Write? Right? Rite? Wrong!

English is certainly a strange language. I was taught the language phonetically, which must have been someone’s idea of a very cruel joke.

Spell “tough.” Now spell “though.”

“But I don’t know how to spell them.”

“Well, then look them up in the dictionary.”

“But if I can’t…never mind.”

Sincere and insincere are opposites. Flammable and inflammable mean the same thing even though dealing with fire should be the one area in which there should be no room for confusion.

Then, of course, you’ve got all of those weird plurals: a pride of lions, a gaggle of geese, a murder of crows, and a shitload of politicians.

As if it isn’t confusing enough, every single group comes up with its own jargon.

Then, people have the nerve to complain that, “No one understands me.”

One response to “Write? Right? Rite? Wrong!

  1. Steve, you’re so “rite” about our “American” vernacular. For example, I was thinking about this one word that can be a noun, verb, adj, adv, and a prep…and has more meanings than any other two-letter word I can think of.
    The Word is “UP!”

    It’s easy to understand UP, meaning toward the sky or at the top of the
    list, but when we awaken in the morning, why do we wake UP?

    At a meeting, why does a topic come UP? Why do we speak UP, and
    why are politicians UP for election (or if there is a tie, a toss UP), and
    why is it UP to a secretary to write UP a report? We call UP our friends,
    brighten UP a room, polish UP the silver, warm UP leftovers, and clean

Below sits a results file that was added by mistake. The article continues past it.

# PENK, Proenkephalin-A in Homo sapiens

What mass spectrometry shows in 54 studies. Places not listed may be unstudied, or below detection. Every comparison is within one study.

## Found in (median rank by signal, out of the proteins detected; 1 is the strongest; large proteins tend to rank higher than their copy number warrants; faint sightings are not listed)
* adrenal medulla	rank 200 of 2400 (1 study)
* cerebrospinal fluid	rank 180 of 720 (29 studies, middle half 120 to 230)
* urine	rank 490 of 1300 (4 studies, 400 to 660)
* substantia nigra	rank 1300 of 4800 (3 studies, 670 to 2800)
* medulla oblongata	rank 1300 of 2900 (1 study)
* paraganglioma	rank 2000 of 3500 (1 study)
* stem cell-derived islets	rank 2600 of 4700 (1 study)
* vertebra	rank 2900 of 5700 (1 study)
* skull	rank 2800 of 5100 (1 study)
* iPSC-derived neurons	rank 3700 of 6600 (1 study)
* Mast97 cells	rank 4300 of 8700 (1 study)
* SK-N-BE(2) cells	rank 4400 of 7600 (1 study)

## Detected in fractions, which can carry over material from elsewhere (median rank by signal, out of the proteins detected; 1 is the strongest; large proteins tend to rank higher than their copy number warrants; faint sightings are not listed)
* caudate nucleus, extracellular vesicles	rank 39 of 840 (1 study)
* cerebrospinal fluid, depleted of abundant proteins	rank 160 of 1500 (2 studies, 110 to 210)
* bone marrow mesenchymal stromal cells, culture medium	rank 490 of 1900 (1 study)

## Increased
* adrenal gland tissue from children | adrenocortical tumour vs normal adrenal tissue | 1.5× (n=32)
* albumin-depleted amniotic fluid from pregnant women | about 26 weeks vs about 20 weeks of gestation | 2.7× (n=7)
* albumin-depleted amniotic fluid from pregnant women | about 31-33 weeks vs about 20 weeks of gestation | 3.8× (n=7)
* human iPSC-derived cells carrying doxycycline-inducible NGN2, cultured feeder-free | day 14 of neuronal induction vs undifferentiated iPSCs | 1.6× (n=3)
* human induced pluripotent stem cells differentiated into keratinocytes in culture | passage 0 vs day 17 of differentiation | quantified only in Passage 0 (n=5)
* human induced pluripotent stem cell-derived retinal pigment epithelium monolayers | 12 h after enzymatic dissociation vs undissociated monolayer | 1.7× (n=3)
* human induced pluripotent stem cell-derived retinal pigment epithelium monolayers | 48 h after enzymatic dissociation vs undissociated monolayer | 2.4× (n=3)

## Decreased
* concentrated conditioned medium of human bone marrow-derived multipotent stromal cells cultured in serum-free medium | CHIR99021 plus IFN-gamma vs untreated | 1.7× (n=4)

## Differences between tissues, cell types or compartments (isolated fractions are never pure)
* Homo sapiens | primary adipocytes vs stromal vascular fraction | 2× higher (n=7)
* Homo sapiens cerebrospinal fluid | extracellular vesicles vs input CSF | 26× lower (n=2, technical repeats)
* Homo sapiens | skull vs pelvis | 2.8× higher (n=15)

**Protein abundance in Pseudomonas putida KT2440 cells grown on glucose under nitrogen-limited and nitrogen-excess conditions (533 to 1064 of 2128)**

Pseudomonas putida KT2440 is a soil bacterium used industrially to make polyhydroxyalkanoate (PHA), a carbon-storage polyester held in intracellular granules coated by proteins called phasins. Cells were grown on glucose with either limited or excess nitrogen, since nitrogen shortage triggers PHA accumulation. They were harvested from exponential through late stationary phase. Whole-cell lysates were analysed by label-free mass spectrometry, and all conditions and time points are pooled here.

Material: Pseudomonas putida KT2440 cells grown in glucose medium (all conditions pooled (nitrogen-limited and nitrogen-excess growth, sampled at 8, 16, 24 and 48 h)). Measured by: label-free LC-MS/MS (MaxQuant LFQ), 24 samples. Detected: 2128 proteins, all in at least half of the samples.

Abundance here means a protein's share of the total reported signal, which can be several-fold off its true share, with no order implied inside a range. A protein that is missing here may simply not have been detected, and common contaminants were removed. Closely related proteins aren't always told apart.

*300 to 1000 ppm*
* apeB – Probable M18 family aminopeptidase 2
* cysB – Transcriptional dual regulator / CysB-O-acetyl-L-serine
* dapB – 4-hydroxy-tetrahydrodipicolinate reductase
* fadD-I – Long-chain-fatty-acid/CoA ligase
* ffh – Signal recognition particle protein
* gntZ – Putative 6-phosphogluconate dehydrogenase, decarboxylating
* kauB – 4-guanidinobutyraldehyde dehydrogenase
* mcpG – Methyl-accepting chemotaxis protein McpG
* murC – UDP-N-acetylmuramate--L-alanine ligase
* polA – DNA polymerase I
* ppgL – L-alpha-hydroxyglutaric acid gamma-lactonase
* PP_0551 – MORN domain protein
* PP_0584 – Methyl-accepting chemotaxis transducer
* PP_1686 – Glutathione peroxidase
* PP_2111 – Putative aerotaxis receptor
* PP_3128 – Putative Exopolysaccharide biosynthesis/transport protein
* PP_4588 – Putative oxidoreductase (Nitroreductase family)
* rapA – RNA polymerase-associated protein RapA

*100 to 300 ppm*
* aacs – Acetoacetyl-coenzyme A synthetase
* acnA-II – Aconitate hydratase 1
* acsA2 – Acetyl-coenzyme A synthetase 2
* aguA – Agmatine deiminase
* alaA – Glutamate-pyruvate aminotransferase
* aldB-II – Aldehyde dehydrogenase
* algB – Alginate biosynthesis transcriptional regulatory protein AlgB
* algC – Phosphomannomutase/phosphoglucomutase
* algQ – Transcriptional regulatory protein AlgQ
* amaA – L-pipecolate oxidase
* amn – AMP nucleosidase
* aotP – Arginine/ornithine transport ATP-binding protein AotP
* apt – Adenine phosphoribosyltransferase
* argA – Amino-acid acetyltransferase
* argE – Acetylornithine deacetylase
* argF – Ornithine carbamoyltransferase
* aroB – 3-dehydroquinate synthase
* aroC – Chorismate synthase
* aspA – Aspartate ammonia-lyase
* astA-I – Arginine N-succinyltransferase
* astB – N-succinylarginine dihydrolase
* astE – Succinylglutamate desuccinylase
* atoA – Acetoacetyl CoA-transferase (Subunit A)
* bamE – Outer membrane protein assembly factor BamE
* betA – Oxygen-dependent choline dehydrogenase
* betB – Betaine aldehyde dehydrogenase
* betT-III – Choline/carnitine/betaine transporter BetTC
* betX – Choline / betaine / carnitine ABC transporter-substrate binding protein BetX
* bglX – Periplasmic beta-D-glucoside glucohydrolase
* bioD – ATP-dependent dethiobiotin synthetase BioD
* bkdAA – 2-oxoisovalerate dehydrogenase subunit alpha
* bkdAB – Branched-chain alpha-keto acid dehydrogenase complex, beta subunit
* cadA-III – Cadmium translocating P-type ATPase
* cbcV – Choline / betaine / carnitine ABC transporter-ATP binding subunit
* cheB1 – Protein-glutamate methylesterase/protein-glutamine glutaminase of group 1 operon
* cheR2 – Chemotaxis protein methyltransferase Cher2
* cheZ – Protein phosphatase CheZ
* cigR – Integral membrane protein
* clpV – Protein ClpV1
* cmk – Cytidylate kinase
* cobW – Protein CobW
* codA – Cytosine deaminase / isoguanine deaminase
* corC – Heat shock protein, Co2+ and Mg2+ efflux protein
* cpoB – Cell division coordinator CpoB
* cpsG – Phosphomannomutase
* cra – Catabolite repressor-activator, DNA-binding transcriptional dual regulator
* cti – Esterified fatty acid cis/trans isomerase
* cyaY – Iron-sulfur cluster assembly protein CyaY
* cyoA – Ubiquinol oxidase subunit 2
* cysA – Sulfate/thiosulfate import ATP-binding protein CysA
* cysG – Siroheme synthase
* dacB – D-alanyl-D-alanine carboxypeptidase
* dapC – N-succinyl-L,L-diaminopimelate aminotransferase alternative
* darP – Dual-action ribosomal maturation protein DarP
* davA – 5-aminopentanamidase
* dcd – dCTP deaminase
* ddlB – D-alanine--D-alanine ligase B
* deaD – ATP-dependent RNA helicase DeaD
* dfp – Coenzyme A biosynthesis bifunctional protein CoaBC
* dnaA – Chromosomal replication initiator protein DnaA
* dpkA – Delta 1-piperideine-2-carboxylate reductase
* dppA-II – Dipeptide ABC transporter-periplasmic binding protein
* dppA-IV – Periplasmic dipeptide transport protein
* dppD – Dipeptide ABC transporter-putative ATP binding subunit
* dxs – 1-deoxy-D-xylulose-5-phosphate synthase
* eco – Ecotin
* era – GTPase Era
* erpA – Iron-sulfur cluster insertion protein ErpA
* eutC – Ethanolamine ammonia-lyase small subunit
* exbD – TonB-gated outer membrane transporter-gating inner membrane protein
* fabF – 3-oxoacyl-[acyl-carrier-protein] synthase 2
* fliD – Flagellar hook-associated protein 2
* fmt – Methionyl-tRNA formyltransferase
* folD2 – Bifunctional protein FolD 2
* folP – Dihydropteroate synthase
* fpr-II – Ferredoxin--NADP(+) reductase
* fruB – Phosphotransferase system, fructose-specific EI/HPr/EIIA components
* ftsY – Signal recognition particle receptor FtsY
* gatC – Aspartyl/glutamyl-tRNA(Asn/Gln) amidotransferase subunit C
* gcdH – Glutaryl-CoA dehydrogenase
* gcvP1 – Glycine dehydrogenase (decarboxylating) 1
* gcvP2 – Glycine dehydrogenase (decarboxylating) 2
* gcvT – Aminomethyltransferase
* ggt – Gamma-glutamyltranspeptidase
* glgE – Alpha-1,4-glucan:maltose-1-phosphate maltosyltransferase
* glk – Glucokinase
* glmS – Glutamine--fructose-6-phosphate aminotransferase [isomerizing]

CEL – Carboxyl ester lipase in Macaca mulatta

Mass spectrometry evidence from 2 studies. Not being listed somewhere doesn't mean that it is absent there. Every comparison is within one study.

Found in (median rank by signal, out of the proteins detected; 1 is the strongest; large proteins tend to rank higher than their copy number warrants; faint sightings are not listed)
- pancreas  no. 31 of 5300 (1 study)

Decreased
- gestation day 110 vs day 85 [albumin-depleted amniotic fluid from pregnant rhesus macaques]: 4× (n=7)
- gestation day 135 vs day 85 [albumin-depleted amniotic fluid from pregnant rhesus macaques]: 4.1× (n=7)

UP the kitchen. We lock UP the house and fix UP the old car.

    At other times, this little word has real special meaning. People stir
    UP trouble, line UP for tickets, work UP an appetite, and think UP excuses.

    To be dressed is one thing–but to be dressed UP is special.

    And this UP thing is confusing: A drain must be opened UP because it is
    blocked UP…We open UP a store in the morning but we close it UP at night.

    We seem to be pretty mixed UP about UP! It’s UP to us…not to screw UP!

    To be knowledgeable about the proper uses of UP, look UP the word
    UP in the dictionary. In a desk-sized dictionary, it takes UP almost
    1/4 of the page, and can add UP to about thirty definitions.

    If you are UP to it, you might try building UP a list of the many
    ways UP is used. It will take UP a lot of your time, but if you don’t
    give UP, you may wind UP with (UP to) a hundred or more.

    When it threatens to rain, we say it is clouding UP. When the sun comes
    out, we say it is clearing UP. When it rains, it soaks UP the earth. When
    it does not rain for a while, things dry UP.

    One could go on and on, but I’ll wrap it UP for now. My time is UP!
    Did this crack you UP? Now I’ll shut UP!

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